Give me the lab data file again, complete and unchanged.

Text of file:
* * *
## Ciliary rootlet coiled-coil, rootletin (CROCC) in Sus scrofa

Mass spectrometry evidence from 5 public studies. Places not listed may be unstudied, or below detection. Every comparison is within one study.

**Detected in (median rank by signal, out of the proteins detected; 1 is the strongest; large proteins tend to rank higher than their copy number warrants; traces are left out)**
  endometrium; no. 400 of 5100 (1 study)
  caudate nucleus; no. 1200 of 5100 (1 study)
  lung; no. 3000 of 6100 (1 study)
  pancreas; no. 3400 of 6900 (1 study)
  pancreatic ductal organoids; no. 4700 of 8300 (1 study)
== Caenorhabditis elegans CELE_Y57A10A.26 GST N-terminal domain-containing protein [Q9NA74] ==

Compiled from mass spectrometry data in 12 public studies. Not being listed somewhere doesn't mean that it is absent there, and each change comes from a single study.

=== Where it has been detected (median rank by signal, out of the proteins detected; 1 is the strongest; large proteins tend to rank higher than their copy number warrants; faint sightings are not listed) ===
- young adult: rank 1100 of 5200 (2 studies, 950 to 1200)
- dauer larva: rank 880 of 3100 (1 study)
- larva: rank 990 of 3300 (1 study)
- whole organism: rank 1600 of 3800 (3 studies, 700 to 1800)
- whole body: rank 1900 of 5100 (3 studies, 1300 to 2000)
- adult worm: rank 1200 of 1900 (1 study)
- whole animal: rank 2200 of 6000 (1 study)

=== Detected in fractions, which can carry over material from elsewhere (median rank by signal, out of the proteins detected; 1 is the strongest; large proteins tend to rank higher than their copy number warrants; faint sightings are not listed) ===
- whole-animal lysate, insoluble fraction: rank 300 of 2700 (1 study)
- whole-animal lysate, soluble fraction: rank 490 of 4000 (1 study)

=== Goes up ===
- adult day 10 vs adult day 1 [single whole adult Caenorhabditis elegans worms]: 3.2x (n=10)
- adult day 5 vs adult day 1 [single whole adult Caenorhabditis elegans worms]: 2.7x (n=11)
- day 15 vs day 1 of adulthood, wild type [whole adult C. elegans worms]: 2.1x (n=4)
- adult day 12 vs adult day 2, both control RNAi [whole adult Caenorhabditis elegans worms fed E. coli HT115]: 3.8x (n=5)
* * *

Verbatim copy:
## Ciliary rootlet coiled-coil, rootletin (CROCC) in Sus scrofa

Mass spectrometry evidence from 5 public studies. Places not listed may be unstudied, or below detection. Every comparison is within one study.

**Detected in (median rank by signal, out of the proteins detected; 1 is the strongest; large proteins tend to rank higher than their copy number warrants; traces are left out)**
  endometrium; no. 400 of 5100 (1 study)
  caudate nucleus; no. 1200 of 5100 (1 study)
  lung; no. 3000 of 6100 (1 study)
  pancreas; no. 3400 of 6900 (1 study)
  pancreatic ductal organoids; no. 4700 of 8300 (1 study)
== Caenorhabditis elegans CELE_Y57A10A.26 GST N-terminal domain-containing protein [Q9NA74] ==

Compiled from mass spectrometry data in 12 public studies. Not being listed somewhere doesn't mean that it is absent there, and each change comes from a single study.

=== Where it has been detected (median rank by signal, out of the proteins detected; 1 is the strongest; large proteins tend to rank higher than their copy number warrants; faint sightings are not listed) ===
- young adult: rank 1100 of 5200 (2 studies, 950 to 1200)
- dauer larva: rank 880 of 3100 (1 study)
- larva: rank 990 of 3300 (1 study)
- whole organism: rank 1600 of 3800 (3 studies, 700 to 1800)
- whole body: rank 1900 of 5100 (3 studies, 1300 to 2000)
- adult worm: rank 1200 of 1900 (1 study)
- whole animal: rank 2200 of 6000 (1 study)

=== Detected in fractions, which can carry over material from elsewhere (median rank by signal, out of the proteins detected; 1 is the strongest; large proteins tend to rank higher than their copy number warrants; faint sightings are not listed) ===
- whole-animal lysate, insoluble fraction: rank 300 of 2700 (1 study)
- whole-animal lysate, soluble fraction: rank 490 of 4000 (1 study)

=== Goes up ===
- adult day 10 vs adult day 1 [single whole adult Caenorhabditis elegans worms]: 3.2x (n=10)
- adult day 5 vs adult day 1 [single whole adult Caenorhabditis elegans worms]: 2.7x (n=11)
- day 15 vs day 1 of adulthood, wild type [whole adult C. elegans worms]: 2.1x (n=4)
- adult day 12 vs adult day 2, both control RNAi [whole adult Caenorhabditis elegans worms fed E. coli HT115]: 3.8x (n=5)